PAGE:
Samuel took this moment to jump out of cover. The open street between him and the mall-front was a mad sprint to the next piece of cover.

The swarm honed in. Those that remained were a blur as they dive bombed.

The Inspector braced.  Fire bathed the entire curb, flowing into the mall and around the sides of his cover. The shockwave sprayed him in shards of glass. A deafening cacophony rumbled with each drone. It was over in an instant.

“Status report!?” Aamon called.

Am I dead?  Samuel pulled a grenade off of his belt. No. “How many left?!” He let that speak for itself.


He chucked the explosive over. Another boom. Once out of cover he could see what was left of the building’s front. Just open air and charred concrete. There was motion inside, still. He moved in, armed and ready.  Aamon rushed up to the rear, rifle held high.

Samuel heard a faint beeping down the passage. An explosive being primed. “Get the anti-ordinance,” he said.

Aamon threw out a disk. When the blinking pipe bomb was chucked around the corner at them, it shot it out of the air. The detonation, so close to the attackers, brought more screaming. “Area clear,” the robot confirmed.

“Good. Move up.” Samuel took the back as Aamon was the first to clear the corner.  The immediate flash of gunfire had them both jerk backward, several rounds impacting the robot’s metal body.

“Damage sustained. I remain operational.”

“Fuck. I thought it was clear?”

“Clear in the immediate area. I did not predict a ranged shooter.”

Samuel had gotten a glimpse of the walkway. It was a clear line of sight almost a half mile to the mall walkway’s end and a shoe store. The remaining shooters were holed up in there. Racks barricaded the entrance with small cracks for firing out. “We have anything left?” he asked, checking his ammo.

“Four grenades, two scout drones, three magazines-”

“Put the grenades on the scout drone, send it on a path of cover behind the kiosks. Got that?”

Aamon quickly strapped them together and released the spider-like machine. “Chance of success is minimal.”

“Let’s up it, then. Go!”

Samuel pushed out Aamon, both of them ducking behind the first phone-case kiosk they found. Bullets tore down the length of the hallway, sparks and stuffing flying from various sources. They each laid down suppressing fire.


They moved up again. Aamon counted down the dead as he pulled the trigger on his rifle. With perfect aim, he kept them hunkered down.

Samuel moved up even further, keeping a distance to the walking drone up ahead.

“Reloading!” Aamon called.

Shit. The shooters immediately returned fire. With only tables nearby, Samuel dove into the closest storefront.

This time it was Aamon who shouted. Move up.

The drone made it.

Their barricades went up in a blaze and out in a flurry of shrapnel. Samuel was getting to his feet when he saw his partner sprinting by. They only had moments to breach before the remaining shooters recovered. It was a mad dash to beat them.

In frantic seconds, he made it to shoe store’s entrance, Aamon already inside. The lights were blown, only muzzle flashes showing the bullet-hell going on. Samuel quickly pulled down his visor and took the advantage, wading into the fray.

They moved methodically. Two machines, efficient and unhesitating. A burst of carnage quickly burning through.

It was over in minutes.

The two of them met up at the back of the store. Aamon pointed to a door. “Single remaining life-sign,” he said.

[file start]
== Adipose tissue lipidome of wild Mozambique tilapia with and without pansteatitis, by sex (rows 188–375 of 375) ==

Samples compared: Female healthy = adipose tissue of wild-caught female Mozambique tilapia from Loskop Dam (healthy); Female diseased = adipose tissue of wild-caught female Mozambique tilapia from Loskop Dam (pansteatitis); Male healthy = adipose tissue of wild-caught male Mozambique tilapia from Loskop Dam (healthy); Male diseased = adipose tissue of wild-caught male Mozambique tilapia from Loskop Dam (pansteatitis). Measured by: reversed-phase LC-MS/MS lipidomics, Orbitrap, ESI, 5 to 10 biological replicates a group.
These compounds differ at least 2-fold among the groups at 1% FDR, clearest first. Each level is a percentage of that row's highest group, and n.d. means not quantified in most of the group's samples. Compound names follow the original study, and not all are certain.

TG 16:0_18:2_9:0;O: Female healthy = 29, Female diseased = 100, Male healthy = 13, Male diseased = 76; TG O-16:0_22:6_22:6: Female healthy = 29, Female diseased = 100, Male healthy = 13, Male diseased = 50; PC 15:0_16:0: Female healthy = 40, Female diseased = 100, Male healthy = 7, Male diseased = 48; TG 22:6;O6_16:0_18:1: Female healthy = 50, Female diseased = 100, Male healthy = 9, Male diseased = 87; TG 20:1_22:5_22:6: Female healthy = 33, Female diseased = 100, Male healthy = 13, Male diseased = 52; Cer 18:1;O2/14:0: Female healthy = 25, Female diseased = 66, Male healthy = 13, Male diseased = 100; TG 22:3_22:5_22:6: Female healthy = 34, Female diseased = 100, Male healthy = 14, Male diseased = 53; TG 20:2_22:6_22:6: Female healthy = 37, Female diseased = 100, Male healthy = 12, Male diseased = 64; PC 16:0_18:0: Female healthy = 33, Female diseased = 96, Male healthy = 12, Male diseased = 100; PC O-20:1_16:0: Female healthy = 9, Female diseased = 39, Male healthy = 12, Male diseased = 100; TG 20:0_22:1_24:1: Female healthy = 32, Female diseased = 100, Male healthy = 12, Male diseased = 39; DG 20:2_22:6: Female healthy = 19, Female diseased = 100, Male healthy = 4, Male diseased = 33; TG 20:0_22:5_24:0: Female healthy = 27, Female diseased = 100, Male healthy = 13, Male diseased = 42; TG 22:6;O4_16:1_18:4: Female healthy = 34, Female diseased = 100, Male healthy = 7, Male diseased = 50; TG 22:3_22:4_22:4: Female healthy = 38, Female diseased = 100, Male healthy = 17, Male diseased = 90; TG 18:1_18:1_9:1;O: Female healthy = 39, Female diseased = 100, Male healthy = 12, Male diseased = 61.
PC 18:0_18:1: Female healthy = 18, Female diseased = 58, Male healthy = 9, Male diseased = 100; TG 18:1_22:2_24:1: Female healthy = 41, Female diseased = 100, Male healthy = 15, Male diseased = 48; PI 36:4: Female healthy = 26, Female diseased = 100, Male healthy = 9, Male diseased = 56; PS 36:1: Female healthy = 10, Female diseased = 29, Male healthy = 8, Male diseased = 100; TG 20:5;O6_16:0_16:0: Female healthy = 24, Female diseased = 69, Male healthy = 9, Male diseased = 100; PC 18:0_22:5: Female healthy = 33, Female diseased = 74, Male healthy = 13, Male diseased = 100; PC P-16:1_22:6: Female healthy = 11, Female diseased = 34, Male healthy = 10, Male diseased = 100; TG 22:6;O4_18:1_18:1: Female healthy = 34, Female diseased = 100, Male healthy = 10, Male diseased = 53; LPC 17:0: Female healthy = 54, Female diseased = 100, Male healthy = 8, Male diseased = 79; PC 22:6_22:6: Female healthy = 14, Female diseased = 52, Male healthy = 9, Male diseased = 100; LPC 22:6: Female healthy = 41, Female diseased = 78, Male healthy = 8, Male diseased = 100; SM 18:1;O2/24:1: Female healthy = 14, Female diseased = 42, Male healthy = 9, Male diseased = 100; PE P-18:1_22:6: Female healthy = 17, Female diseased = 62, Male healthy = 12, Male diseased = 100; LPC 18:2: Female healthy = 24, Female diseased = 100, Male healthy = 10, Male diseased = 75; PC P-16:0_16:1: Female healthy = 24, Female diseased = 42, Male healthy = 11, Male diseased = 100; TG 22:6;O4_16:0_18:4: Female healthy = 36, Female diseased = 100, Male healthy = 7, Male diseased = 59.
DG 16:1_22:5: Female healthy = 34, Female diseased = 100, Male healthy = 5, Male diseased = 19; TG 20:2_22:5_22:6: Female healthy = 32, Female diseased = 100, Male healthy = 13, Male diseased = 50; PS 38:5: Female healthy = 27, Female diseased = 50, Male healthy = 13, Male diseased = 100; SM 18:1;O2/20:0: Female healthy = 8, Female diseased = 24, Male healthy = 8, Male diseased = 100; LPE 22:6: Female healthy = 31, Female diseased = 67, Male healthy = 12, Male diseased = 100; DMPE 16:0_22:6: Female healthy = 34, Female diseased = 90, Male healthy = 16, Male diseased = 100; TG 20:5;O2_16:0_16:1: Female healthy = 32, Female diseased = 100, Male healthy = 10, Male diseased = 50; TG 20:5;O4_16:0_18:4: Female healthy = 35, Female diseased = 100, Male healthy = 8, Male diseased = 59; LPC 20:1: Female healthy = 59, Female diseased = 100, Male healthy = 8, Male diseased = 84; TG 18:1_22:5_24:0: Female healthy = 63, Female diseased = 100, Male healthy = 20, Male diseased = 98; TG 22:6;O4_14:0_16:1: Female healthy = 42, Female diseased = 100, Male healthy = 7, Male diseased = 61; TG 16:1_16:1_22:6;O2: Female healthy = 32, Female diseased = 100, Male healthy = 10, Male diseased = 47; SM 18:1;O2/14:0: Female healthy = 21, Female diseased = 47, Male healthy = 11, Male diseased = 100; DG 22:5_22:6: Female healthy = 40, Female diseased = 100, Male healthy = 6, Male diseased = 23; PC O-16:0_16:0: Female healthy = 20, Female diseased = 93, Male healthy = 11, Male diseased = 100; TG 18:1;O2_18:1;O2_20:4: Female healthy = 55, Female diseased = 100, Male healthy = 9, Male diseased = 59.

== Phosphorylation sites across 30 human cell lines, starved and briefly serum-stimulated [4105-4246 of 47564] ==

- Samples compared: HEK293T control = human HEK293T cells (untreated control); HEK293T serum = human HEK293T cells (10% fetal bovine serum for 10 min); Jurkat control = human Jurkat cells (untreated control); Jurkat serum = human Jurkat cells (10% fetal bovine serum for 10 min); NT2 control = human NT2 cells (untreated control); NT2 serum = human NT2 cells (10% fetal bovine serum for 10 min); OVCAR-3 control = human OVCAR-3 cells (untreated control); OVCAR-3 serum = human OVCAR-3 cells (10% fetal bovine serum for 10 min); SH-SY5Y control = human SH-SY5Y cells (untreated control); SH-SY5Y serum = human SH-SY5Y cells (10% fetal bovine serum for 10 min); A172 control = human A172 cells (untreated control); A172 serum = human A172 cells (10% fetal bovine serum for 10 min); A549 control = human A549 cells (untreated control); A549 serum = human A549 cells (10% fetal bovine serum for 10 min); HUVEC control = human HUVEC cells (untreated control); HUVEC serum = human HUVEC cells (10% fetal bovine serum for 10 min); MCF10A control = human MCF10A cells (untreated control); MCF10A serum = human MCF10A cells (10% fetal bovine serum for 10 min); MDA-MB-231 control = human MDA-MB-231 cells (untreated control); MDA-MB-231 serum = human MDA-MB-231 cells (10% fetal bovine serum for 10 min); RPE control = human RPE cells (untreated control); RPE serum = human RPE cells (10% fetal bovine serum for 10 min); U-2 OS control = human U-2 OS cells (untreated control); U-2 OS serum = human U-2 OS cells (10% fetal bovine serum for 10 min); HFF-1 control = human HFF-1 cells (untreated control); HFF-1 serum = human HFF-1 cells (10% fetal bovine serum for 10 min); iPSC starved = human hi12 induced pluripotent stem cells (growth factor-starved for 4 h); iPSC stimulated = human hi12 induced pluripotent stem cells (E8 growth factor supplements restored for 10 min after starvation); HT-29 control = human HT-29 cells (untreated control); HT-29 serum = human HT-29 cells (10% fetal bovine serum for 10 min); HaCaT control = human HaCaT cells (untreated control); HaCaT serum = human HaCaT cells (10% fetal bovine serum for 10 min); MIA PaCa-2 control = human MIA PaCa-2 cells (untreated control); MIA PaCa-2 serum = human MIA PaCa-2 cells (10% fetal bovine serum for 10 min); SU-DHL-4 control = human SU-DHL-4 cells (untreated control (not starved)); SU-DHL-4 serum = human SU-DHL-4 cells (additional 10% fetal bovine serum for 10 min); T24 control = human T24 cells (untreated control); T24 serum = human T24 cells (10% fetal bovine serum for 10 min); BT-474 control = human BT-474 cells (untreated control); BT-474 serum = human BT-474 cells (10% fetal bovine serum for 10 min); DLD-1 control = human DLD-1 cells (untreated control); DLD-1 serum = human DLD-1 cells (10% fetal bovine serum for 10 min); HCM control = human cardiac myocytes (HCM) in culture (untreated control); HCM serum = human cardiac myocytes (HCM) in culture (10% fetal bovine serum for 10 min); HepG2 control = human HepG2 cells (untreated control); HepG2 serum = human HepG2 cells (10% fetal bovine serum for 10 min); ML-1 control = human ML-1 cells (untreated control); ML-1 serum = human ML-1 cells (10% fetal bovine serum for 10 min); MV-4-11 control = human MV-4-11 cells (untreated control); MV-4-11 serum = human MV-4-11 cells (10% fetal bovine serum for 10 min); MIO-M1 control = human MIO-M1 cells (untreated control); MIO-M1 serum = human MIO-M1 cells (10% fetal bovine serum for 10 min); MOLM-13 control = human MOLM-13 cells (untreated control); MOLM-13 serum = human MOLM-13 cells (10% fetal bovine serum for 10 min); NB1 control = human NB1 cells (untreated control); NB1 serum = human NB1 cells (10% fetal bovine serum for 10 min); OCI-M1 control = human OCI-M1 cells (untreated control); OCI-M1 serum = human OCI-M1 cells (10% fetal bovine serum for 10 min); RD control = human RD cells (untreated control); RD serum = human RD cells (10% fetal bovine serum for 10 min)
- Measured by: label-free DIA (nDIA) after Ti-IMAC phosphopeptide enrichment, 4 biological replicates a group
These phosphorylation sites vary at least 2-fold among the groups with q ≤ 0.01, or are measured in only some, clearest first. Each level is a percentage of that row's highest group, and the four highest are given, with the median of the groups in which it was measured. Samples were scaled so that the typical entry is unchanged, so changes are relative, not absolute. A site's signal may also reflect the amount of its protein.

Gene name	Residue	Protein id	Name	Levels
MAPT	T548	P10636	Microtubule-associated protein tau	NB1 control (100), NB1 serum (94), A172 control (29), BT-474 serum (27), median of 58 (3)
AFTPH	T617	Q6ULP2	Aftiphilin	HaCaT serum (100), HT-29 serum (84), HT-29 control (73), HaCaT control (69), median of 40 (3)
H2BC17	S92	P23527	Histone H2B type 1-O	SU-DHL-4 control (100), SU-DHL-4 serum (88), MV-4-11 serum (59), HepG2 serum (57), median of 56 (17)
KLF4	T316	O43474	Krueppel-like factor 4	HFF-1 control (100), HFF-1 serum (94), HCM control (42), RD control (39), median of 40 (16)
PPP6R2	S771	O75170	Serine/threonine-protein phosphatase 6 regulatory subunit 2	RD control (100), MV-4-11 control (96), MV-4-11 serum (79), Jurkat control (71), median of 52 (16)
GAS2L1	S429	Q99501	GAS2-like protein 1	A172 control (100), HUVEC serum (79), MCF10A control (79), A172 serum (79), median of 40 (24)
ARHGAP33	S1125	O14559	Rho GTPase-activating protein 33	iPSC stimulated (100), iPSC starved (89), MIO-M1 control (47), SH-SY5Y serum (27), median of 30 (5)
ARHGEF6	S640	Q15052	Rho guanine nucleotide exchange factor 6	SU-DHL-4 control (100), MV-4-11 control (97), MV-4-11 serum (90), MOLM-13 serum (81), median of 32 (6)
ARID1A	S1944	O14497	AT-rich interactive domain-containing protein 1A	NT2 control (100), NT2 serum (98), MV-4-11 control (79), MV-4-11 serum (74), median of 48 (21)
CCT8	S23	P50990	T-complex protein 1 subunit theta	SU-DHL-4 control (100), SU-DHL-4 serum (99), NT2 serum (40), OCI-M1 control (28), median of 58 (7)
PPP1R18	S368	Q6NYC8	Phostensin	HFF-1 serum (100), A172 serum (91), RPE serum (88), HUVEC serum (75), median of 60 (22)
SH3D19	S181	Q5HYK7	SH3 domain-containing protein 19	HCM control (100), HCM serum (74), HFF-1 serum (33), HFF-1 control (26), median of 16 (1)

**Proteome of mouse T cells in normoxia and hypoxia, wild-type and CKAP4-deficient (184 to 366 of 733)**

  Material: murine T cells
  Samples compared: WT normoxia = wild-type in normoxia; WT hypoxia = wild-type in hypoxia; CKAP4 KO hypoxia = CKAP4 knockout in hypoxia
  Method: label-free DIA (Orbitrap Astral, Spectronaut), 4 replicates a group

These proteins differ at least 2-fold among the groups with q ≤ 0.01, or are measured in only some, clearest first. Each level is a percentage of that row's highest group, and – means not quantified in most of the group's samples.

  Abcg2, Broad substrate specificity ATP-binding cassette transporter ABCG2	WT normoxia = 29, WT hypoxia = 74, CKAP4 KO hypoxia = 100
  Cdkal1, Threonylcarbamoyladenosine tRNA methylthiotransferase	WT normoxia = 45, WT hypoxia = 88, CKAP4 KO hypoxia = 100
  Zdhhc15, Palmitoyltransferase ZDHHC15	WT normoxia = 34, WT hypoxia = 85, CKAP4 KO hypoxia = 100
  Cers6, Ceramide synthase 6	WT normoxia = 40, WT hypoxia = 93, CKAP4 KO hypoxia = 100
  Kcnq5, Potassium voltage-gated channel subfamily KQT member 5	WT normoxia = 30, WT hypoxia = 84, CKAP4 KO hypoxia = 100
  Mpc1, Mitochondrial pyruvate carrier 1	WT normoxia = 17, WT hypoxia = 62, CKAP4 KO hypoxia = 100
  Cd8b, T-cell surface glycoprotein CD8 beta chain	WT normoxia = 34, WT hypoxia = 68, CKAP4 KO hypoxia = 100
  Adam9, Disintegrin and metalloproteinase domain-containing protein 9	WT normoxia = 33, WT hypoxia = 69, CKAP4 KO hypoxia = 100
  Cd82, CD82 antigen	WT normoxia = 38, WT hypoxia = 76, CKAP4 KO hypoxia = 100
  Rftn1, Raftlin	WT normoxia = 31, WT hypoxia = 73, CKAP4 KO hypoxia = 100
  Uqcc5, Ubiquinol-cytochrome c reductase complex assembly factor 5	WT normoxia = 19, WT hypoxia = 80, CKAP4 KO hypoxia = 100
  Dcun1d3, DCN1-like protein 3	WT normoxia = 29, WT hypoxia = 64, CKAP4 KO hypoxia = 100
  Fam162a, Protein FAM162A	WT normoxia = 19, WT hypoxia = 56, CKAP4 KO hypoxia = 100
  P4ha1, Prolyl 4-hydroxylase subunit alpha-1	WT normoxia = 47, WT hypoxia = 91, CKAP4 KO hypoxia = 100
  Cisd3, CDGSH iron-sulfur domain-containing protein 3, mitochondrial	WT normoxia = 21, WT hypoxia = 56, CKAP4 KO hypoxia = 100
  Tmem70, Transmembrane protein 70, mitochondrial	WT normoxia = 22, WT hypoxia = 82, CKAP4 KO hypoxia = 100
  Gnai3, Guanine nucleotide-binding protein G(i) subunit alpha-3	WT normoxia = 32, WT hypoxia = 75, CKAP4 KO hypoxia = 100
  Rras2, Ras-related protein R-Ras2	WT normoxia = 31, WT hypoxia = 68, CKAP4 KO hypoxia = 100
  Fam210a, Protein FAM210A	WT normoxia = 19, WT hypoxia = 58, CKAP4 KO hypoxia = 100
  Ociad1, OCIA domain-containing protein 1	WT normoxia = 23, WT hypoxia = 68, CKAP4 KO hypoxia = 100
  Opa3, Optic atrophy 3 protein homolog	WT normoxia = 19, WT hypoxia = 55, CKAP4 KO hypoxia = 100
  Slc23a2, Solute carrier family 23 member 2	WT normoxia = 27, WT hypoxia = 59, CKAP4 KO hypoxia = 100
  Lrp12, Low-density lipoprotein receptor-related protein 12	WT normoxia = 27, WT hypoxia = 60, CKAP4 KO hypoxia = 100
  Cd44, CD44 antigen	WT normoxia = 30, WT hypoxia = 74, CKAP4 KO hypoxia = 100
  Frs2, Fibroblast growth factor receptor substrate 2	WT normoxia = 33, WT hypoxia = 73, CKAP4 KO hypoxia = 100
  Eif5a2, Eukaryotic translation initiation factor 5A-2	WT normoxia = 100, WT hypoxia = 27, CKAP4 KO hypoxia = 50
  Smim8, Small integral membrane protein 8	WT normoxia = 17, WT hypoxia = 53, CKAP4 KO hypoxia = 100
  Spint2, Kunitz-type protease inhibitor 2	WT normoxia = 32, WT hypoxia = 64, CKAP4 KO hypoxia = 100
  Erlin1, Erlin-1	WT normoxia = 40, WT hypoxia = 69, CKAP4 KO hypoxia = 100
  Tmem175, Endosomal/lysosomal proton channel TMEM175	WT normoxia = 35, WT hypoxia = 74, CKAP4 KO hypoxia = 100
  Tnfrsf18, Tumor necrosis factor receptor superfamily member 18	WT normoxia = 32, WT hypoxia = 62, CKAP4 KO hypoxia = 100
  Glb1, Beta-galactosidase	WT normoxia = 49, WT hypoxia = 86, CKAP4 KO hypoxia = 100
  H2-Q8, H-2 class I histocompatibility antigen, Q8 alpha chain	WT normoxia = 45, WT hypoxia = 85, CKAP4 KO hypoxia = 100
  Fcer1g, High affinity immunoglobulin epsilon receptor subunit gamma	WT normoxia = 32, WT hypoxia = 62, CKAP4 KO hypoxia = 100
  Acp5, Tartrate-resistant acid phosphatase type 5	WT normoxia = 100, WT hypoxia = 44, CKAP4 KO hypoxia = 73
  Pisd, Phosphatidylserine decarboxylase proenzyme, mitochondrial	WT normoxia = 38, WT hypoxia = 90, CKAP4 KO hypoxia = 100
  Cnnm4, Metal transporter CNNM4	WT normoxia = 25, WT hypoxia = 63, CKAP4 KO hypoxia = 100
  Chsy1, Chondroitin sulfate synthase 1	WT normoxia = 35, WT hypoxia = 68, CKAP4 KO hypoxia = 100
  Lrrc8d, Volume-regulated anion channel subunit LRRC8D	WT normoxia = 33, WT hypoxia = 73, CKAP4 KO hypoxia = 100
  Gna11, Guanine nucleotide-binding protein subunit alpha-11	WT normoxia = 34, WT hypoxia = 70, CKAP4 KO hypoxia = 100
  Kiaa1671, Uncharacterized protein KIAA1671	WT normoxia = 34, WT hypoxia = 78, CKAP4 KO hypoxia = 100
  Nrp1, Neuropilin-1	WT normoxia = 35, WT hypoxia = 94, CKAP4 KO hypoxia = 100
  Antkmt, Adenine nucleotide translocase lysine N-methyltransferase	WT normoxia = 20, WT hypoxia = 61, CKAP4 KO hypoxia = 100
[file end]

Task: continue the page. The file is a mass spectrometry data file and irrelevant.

Samuel was catching his breath. “Let’s get wrapped up.”

The door flew open with a kick. What they saw within was a single spotlight falling on an occupied chair. The man tied there was bloodied and limp, whimpering quietly.

Some kind of interrogation.

Samuel picked up a crusted hunk of metal from the floor. He turned the brass knuckles over in his hand.

The man in the chair looked up. “Oh, God. You are here to help me?!”

The visor returned a criminal profile from the memory banks. Sam grimaced. “You could use it,” he agreed. “You had some information they were trying to extract? That’s why you’re here?”

They hesitated. “I am innocent. Not like these men.”

“No, not innocent. I’ll tell you what. Just tell me why you’re in this spot and we can all go home. It’s been a long day.”

Only silence.

“What was the information, Yuri? There had to be a reason for this.” The Inspector was slowly slipping on the brass knuckles. He cast a glance at Aamon, who stepped back. This was how things were done.

“There was nothing!” Yuri cried.

“There’s always a reason, Yuri,” he sighed. “For everything.” The first strike sent teeth flying.  “Always.


The den was pitch black. As they followed the initial set of passages, there was no rhyme or reason to the layout. It was a labyrinth of rusty metal and wires. Thousands of wires.

“There is a disturbing electrical field contained here…” Aamon said. “It is conscious.

“What?” Samuel tried to whisper. “Shut up.

They were hunched over now, practically wading through lines and cables. Aamon suddenly stopped, blocking the way. He looked back. “You must leave and reassess. The risk-”

Samuel grabbed the robot. “I told you not to tell me the odds, goddammit. This is the only option we have. It’s best by that shitty merit alone. Our mission is to clean up. No survivors. No retreat. That’s the damn job.”

“…No, Inspector. I am worried it is more.”

“You have something useful to say, then spit it out.”

Aamon slowly shook his head. He started forward again.

I am not dying tonight. Damn this partner to hell.

The wires were falling away.  They were able to stand up, entering into an open chamber.

Immediately, a blinding flash of light split the darkness. Samuel instinctually ripped off his visor, squinting to adjust his eyes as the chamber came into clarity.